Curiosity Delivers.

Features - page 9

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Memories unravelled

In 1953, Henry Molaison underwent an experimental surgery known as bilateral temporal lobectomy to treat the severe epilepsy he had been experiencing. His surgeon removed his medial temporal lobe, including a structure known as the hippocampus—a part of the brain involved in the storage of long-term memory—in hopes of curing the condition. While Molaison emerged… Keep Reading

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Split identities

Despite differences in healthcare, politics, and even serving sizes, Canada and the United States have a lot in common. They share a continent, many aspects of culture, and—thanks to strong flows of product and people—citizens. As a Canadian university that attracts a large influx of  American students every year, McGill has a substantial population of… Keep Reading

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Evolving our foundations

It is hard to ignore the eclectic style of McGill’s buildings. Whether it is the imposing limestone pillars that adorn the Arts Building or the clean-cut, grille-like exterior of Leacock, McGill boasts incredible architectural diversity. Keep Reading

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Campus stories

In August, the Tribune met with nine different students, who will each go through a year’s worth of experiences in Montreal. Each was asked to describe something important to him or her. In April, we will revisit their stories. Eric Mitchell, U2 Faculty of Science, neuroscience Describe something important to you right now. What’s really important to… Keep Reading

Redpath Museum at McGill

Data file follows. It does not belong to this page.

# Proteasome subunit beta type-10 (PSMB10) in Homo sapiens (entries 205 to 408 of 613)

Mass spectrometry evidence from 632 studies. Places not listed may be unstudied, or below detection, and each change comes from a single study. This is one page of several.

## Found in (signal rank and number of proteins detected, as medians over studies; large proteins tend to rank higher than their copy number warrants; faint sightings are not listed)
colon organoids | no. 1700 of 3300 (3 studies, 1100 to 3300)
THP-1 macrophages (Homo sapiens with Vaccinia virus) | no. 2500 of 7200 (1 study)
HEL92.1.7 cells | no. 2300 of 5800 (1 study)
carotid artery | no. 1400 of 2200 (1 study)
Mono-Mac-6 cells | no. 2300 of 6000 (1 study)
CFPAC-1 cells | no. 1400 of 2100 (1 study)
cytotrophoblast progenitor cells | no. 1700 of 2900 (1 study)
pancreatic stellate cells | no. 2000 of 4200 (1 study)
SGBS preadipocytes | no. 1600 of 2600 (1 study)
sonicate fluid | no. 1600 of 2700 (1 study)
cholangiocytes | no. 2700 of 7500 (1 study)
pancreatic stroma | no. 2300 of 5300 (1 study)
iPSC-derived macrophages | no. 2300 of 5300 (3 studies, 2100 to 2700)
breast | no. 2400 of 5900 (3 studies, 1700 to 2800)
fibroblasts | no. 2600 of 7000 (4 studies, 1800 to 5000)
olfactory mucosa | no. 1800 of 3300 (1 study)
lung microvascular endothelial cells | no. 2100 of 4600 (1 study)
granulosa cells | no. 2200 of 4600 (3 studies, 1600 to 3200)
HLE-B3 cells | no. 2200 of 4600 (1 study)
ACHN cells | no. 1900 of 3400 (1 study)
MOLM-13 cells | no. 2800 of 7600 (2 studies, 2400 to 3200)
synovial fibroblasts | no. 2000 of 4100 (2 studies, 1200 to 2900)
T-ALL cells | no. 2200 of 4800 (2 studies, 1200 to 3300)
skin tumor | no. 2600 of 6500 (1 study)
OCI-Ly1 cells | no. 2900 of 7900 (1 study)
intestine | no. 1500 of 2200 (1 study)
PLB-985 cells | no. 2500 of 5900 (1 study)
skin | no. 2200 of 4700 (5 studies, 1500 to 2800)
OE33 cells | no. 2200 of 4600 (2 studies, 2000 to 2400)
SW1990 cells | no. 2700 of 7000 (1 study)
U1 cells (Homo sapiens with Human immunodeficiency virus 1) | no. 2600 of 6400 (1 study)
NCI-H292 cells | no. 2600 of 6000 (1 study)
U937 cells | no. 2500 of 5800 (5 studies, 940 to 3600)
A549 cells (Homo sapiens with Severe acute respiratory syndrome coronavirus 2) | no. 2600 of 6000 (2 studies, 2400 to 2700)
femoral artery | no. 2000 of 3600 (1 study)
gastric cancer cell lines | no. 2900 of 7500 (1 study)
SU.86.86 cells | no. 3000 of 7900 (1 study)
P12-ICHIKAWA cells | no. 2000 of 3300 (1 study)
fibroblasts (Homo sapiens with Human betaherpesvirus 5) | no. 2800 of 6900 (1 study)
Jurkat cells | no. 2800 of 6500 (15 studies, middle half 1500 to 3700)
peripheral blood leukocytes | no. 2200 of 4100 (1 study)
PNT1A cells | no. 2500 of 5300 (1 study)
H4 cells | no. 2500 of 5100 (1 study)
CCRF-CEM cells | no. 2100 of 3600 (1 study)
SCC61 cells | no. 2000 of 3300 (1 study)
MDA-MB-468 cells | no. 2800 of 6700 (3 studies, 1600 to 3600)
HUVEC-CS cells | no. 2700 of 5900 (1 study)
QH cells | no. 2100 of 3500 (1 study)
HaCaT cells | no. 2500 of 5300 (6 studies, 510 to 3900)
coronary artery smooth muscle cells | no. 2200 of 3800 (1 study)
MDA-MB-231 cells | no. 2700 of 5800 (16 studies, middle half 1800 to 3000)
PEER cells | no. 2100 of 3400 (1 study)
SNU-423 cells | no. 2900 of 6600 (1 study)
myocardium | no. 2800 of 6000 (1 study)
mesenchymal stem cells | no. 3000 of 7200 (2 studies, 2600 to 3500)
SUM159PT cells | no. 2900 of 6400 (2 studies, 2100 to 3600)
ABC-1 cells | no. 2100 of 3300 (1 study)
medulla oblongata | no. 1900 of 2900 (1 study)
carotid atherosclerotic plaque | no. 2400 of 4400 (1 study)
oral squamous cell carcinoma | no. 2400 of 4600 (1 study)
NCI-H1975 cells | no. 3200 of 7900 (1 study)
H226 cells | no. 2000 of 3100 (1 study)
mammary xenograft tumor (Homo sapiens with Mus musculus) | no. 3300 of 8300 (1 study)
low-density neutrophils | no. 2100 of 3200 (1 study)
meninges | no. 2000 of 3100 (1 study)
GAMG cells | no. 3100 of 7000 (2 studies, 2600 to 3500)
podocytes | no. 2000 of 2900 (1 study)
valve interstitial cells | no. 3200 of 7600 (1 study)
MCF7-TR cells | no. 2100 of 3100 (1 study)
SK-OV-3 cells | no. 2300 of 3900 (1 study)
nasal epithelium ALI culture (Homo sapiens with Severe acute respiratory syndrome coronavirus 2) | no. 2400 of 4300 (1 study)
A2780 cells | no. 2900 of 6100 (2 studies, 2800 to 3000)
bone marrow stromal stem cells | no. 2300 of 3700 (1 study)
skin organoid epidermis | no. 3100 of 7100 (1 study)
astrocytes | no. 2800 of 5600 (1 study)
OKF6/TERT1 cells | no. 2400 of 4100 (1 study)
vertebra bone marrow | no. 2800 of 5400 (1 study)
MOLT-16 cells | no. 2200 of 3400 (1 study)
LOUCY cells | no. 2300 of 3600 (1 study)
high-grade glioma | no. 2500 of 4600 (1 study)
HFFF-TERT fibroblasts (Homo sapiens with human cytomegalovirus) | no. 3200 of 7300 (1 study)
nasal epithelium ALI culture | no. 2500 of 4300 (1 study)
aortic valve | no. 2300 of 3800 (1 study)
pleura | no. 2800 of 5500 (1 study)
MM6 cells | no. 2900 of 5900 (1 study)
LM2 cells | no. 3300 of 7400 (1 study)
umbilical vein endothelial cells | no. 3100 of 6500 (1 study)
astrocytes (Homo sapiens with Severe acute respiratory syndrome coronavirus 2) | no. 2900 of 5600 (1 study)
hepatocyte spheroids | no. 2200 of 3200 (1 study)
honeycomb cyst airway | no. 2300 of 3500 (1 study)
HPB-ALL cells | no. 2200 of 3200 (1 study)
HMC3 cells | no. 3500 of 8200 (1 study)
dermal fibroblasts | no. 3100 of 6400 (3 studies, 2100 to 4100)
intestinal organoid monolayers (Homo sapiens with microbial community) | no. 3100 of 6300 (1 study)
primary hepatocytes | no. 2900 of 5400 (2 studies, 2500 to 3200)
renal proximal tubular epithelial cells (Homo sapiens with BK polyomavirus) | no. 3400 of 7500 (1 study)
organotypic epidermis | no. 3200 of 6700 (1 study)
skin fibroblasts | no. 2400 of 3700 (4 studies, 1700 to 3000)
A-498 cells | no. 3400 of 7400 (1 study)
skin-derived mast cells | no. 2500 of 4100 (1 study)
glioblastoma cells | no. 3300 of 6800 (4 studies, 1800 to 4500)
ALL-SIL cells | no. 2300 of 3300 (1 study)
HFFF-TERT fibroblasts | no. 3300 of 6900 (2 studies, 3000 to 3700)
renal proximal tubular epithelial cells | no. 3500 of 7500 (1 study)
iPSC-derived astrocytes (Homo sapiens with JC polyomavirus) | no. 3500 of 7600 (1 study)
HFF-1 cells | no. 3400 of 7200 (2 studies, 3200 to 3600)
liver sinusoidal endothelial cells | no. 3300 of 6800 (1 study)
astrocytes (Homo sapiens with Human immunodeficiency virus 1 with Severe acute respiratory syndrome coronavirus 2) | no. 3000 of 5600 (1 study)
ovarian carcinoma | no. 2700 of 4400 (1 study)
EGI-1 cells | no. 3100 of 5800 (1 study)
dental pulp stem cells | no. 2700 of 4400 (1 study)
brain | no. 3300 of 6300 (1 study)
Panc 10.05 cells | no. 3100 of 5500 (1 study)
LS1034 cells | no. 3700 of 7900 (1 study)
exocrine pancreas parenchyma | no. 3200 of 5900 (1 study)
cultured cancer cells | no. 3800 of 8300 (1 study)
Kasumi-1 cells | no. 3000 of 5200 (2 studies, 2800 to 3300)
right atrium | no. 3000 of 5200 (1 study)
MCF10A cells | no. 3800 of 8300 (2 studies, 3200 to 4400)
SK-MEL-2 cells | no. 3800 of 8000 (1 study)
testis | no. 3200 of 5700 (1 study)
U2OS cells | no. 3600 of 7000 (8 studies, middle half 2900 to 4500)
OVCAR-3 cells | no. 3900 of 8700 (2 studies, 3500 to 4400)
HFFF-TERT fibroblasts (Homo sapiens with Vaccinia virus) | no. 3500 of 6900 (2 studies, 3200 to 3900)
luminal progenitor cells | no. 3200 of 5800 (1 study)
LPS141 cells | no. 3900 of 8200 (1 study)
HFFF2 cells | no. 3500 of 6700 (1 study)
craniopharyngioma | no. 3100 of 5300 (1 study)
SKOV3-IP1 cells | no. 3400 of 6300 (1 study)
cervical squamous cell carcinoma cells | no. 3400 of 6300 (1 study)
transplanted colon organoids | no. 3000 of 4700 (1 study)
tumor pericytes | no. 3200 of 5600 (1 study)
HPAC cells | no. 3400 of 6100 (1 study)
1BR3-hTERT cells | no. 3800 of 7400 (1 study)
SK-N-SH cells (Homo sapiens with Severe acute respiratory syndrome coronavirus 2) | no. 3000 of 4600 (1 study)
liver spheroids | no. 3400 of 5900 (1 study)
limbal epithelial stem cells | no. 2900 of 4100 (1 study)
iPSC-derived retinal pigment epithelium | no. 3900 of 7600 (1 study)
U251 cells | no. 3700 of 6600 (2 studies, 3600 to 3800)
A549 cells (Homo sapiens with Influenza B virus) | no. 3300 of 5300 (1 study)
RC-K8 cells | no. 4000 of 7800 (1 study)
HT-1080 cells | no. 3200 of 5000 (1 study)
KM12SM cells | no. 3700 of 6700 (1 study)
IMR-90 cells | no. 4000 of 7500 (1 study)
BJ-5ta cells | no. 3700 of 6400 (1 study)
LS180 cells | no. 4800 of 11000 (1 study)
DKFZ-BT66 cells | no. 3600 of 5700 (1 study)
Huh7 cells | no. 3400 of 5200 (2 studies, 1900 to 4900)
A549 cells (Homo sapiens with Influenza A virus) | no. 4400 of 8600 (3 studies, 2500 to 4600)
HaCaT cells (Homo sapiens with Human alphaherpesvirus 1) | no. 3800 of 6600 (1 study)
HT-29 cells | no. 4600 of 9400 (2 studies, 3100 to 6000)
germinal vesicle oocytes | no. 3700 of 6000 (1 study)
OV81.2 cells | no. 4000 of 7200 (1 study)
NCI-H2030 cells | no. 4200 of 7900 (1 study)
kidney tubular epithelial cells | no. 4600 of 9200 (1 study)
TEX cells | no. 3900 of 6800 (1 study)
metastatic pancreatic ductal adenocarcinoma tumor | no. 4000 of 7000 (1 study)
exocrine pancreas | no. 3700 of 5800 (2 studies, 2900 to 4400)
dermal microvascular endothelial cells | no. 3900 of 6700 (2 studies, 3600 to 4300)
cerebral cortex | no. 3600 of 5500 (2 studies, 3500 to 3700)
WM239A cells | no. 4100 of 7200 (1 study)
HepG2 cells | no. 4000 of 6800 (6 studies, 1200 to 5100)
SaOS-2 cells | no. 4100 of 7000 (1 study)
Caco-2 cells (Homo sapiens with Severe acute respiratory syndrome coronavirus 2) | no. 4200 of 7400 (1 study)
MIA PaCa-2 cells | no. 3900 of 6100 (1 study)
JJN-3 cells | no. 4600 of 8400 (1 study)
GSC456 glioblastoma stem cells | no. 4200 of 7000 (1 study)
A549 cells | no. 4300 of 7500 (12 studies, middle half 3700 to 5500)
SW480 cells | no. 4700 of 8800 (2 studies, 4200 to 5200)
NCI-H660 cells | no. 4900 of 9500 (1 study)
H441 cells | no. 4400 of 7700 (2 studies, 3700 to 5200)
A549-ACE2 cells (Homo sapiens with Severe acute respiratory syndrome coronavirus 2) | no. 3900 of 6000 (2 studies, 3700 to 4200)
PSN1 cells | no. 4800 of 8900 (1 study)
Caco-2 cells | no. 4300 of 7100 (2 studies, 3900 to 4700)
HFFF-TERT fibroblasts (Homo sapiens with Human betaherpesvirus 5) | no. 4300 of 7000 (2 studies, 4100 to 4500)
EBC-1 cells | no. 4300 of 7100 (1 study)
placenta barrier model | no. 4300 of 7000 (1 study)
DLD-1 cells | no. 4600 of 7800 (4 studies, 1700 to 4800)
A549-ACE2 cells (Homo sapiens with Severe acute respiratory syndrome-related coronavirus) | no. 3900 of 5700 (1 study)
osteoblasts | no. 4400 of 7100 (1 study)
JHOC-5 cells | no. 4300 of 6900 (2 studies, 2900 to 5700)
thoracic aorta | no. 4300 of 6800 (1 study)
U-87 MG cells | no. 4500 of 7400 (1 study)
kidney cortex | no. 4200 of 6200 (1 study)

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The Many Faces of the Redpath Museum

It isn’t often that a museum exhibit gets to stare back at its visitors. But for the past year, those who have climbed to the third floor of the Redpath Museum have been able to lock eyes with three unexpectedly youthful new faces—model reconstructions of what the museum’s 2000-year-old Egyptian mummies might have looked like centuries… Keep Reading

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Game of phones: Tinder

Swipe right, swipe left. This isn’t Mr. Miyagi’s new mantra in the latest Karate Kid sequel, but if you’ve used the mobile app Tinder, it may resonate with you as a mantra of sorts. Perhaps you’ve opened up Tinder on your phone before, only to realize 10 minutes later that you’ve slipped into a hypnotic,… Keep Reading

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Incubating innovation: a university’s role in fostering social entrepreneurship

Canada’s social economy is replete with innovators inspired by a global consciousness that transforms oppression into opportunity. It is a sector that is neither publicly nor privately controlled and touts one of the fastest growth rates in the country. According to Statistics Canada, non-profit industries contributed $35.6 billion to the national economy in 2007, exceeding… Keep Reading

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The curious case of Busty and the Bass

The searching notes of a saxophone float over the bar’s quiet murmur,  cutting across open bottles and muted conversations. A drum line slips between the notes, riding the low strums of the bass playing alongside it. Trumpets, trombone, guitar, and the sweet shiver of keys all gradually fold themselves into the music. It’s the rare… Keep Reading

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